The second day of SolidWorks World 2011 started off with Richard Doyle, who manages the SolidWorks User Group Network, hailing the local SolidWorks user communities. The "User Group of the Year Award" went to the Chicago SolidWorks User Group and was accepted by its leader Denny Bahl. Ed Gebo from the Connecticut SolidWorks User Group was recognized as the "User Group Leader of the Year." Then Phil Sluder, owner of Triaxial Design & Analysis, paid special tribute to Michelle Pillers, an inspirational user group member who passed away. He then presented the 2010 Michelle Pillers SWUGN Community award to Wayne Tiffany. As the segment concluded, Fielder Hiss emphasized how important and influential the local user communities are. Congratulations, to all the recipients!
Next up, SolidWorks's founder Jon Hirschtick introduced us to some really cool customers. The first SolidWorks customer, Dr. Bill Townsend, founder, president, & CEO of Barrett Technologies told us about his quest to take us from Robots 1.0 – robots kept away from people – to Robots 2.0 – robots that work around people, where robots can respond and follow forces for greater interaction. Bill showed how his company has reduced the control and motor electronics from a cabinet the size of a refigerator, to an assembly the size of a hockey puck.
Next on stage with Jon was Rony Abovitz, Founder and Chief Visionary Officer of MAKO Surgical. When Rony started out, his vision was to use robotics and software to make surgery better. Now his company's human interactive robotic device for orthopedic surgery has been used in more than 6,000 procedures. Jon and Rony were joined on stage by Sam Brooks who was walking 2 hours after knee surgery and playing golf 3 days later.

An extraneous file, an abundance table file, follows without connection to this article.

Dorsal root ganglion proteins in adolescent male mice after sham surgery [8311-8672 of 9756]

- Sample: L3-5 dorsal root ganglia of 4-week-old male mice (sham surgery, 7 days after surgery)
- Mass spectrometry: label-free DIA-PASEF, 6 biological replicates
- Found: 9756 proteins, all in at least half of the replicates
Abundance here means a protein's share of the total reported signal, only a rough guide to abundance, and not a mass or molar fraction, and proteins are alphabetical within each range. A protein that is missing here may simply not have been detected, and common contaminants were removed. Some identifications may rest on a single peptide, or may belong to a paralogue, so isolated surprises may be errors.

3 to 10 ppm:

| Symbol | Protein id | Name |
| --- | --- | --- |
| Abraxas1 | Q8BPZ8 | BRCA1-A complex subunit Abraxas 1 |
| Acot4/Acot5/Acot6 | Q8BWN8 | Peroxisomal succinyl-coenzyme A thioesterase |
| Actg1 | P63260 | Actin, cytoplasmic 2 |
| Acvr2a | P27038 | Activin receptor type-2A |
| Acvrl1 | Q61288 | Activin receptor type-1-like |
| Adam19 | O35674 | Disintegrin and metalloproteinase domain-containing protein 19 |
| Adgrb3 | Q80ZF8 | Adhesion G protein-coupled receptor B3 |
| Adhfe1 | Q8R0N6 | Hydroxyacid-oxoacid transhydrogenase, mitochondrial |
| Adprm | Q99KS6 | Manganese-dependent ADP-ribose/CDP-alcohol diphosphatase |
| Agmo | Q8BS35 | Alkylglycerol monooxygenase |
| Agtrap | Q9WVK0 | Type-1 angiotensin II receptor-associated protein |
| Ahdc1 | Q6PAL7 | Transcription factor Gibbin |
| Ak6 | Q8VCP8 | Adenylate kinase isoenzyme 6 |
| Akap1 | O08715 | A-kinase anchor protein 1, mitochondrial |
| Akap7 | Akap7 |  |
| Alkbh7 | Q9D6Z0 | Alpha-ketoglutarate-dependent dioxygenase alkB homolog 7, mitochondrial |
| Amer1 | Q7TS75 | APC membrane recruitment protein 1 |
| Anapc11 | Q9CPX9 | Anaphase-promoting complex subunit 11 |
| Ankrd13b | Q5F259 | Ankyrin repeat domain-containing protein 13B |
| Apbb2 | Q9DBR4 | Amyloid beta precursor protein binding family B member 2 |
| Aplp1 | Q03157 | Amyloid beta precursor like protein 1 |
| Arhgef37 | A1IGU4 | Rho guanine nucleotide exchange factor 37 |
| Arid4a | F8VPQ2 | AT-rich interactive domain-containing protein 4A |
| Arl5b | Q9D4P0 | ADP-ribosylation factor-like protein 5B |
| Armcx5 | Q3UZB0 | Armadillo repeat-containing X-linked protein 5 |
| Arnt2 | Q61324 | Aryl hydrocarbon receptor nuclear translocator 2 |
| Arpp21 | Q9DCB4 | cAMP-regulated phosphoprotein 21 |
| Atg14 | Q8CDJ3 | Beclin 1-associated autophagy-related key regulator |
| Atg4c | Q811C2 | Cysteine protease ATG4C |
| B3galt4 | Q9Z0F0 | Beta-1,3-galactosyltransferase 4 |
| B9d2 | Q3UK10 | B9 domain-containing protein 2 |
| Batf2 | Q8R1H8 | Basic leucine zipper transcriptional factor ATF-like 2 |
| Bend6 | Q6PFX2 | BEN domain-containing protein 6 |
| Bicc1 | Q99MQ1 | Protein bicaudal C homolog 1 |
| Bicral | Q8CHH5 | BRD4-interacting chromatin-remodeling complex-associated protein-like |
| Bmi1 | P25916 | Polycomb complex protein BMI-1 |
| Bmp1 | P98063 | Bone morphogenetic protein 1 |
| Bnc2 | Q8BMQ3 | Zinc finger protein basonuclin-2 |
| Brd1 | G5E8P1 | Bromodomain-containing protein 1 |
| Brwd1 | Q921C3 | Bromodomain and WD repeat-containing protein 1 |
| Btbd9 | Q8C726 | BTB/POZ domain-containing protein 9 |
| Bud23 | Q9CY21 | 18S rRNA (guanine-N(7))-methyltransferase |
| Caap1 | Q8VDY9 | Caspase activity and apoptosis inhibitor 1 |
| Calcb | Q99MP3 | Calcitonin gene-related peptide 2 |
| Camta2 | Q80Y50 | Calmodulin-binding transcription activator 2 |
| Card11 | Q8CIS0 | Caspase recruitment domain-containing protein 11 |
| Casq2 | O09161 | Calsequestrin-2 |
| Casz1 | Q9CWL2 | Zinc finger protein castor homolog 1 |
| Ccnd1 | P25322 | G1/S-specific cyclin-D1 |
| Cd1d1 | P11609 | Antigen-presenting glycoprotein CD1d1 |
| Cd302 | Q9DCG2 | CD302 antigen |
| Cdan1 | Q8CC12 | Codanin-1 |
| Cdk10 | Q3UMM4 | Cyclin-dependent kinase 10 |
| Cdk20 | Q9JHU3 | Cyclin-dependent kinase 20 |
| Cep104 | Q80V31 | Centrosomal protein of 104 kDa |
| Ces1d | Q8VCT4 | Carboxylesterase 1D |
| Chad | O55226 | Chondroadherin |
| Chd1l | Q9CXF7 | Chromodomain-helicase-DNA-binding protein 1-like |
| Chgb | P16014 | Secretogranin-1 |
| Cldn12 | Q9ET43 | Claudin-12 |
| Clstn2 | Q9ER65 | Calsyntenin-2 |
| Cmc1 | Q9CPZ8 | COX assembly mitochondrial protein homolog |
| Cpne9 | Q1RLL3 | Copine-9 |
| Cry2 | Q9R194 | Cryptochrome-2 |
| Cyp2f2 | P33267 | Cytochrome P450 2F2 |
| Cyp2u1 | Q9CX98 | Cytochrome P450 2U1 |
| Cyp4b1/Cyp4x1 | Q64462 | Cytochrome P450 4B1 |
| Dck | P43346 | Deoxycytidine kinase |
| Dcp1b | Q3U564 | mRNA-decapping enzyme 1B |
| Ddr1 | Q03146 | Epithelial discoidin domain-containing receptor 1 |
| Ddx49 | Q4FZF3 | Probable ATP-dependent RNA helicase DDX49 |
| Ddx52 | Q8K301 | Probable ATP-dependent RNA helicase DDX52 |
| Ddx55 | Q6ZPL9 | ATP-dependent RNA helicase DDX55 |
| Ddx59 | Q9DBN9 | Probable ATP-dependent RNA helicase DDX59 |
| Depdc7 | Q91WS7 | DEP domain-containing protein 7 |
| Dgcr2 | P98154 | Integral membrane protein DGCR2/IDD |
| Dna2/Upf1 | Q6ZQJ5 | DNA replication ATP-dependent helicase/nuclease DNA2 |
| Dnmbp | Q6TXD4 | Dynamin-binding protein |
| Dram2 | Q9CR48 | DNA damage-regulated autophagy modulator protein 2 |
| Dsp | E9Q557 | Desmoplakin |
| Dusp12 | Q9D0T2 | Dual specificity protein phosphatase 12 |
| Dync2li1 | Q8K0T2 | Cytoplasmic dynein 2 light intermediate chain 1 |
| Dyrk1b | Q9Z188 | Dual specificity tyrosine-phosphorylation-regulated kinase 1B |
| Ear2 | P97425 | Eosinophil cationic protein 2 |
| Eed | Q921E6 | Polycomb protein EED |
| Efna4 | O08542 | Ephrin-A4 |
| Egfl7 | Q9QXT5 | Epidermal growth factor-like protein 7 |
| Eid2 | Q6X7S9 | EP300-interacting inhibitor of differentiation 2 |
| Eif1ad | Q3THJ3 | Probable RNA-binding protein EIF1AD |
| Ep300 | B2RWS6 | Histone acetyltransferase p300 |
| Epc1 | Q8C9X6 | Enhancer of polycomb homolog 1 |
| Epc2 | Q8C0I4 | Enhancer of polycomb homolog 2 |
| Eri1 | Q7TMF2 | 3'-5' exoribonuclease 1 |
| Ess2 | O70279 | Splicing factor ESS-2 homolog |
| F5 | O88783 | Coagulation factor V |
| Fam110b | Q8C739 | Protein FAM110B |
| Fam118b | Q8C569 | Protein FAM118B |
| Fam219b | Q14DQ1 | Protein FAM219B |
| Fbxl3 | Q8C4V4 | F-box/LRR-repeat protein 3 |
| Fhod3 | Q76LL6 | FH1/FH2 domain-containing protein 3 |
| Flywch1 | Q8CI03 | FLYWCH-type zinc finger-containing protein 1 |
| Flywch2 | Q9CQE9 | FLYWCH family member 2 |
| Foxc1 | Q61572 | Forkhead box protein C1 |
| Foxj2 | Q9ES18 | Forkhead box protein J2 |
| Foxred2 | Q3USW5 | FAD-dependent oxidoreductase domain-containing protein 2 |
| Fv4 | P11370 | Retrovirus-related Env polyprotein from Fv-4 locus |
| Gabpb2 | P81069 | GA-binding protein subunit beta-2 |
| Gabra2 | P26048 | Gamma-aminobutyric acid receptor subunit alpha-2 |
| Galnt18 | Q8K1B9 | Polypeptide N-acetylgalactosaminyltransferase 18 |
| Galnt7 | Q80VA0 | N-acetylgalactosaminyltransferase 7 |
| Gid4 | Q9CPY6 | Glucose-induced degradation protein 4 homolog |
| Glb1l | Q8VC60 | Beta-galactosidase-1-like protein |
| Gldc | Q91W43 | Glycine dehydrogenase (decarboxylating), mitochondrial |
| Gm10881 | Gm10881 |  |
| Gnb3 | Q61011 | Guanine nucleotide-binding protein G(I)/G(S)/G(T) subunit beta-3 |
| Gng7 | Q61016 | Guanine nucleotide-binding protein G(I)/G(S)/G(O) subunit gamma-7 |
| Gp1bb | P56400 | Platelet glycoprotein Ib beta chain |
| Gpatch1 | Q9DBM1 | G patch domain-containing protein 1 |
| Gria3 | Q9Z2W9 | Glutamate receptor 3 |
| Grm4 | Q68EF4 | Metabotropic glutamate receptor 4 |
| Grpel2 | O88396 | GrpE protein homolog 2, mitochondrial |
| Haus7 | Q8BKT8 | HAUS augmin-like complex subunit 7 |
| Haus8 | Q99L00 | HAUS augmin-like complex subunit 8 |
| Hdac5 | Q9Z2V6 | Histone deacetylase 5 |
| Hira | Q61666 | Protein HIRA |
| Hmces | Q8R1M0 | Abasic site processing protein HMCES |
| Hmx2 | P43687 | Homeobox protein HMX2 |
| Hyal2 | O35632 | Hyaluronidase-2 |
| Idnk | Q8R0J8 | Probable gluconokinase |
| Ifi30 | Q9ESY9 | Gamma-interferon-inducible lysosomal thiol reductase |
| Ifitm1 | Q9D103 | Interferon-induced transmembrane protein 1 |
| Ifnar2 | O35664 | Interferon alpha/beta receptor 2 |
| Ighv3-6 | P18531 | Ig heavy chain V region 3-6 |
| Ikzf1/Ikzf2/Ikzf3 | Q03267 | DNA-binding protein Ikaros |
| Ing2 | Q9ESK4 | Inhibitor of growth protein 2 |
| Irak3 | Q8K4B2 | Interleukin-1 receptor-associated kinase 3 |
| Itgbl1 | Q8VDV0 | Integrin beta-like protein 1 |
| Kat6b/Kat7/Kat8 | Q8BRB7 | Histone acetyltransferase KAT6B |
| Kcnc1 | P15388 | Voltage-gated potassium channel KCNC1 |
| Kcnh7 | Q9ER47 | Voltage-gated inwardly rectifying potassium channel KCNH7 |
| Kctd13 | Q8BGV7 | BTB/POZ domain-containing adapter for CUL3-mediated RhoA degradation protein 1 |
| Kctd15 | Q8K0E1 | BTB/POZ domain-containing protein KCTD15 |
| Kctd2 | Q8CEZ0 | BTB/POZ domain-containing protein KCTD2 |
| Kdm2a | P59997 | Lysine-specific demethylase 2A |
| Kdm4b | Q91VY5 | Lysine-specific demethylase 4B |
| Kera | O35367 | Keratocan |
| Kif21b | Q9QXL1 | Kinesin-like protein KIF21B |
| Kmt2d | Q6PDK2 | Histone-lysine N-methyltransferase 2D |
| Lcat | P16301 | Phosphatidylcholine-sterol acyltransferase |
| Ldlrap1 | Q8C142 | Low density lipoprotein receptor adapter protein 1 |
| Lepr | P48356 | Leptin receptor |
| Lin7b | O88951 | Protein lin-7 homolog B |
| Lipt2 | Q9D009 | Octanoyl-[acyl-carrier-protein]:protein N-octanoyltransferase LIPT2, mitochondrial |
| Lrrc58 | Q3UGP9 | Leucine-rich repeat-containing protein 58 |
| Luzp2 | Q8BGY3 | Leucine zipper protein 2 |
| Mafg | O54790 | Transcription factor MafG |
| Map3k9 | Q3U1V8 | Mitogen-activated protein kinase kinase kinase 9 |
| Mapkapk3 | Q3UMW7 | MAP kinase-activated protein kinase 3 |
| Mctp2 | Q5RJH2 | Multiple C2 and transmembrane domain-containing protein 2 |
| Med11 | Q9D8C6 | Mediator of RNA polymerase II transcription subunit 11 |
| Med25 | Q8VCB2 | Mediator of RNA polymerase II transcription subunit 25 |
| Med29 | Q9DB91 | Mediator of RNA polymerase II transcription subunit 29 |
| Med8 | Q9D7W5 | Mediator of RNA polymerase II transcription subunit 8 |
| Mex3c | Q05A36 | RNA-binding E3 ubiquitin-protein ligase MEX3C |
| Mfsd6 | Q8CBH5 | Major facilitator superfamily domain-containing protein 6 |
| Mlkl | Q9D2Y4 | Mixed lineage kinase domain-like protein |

Jon next brought out Mike Pisani, Senior Vehicle Engineer and Head Builder Trainer for Local Motors, a company who builds cars based on crowdsourced design efforts. With an online community now numbering 9,500 users, Local Motors sources the expertise of transportation designers, engineers, and enthusiasts to design a car in 2 years, versus the 5 to 7 years it usually takes. Once a design is set, only 2,000 cars will be produced. Mike told us that the Local Motors model smashes the wall between design and engineering to create better cars faster.
The morning finished up with Darren Henry of SolidWorks bringing out Casey Pieretti and Bill Spracher from the new Discovery Channel show Bionic Builders. Casey, a Hollywood stuntman and amputee, and Bill, an Engineer/Inventor, related how they push the envelope to build appendages that make their amputee clients not just perform usual tasks, but rock climb, scuba dive, run faster, jump higher. Casey spoke of how he got into stunt work, and now works in movies getting his leg blown up as he's thrown through the air, all with engineering designs created by Bill.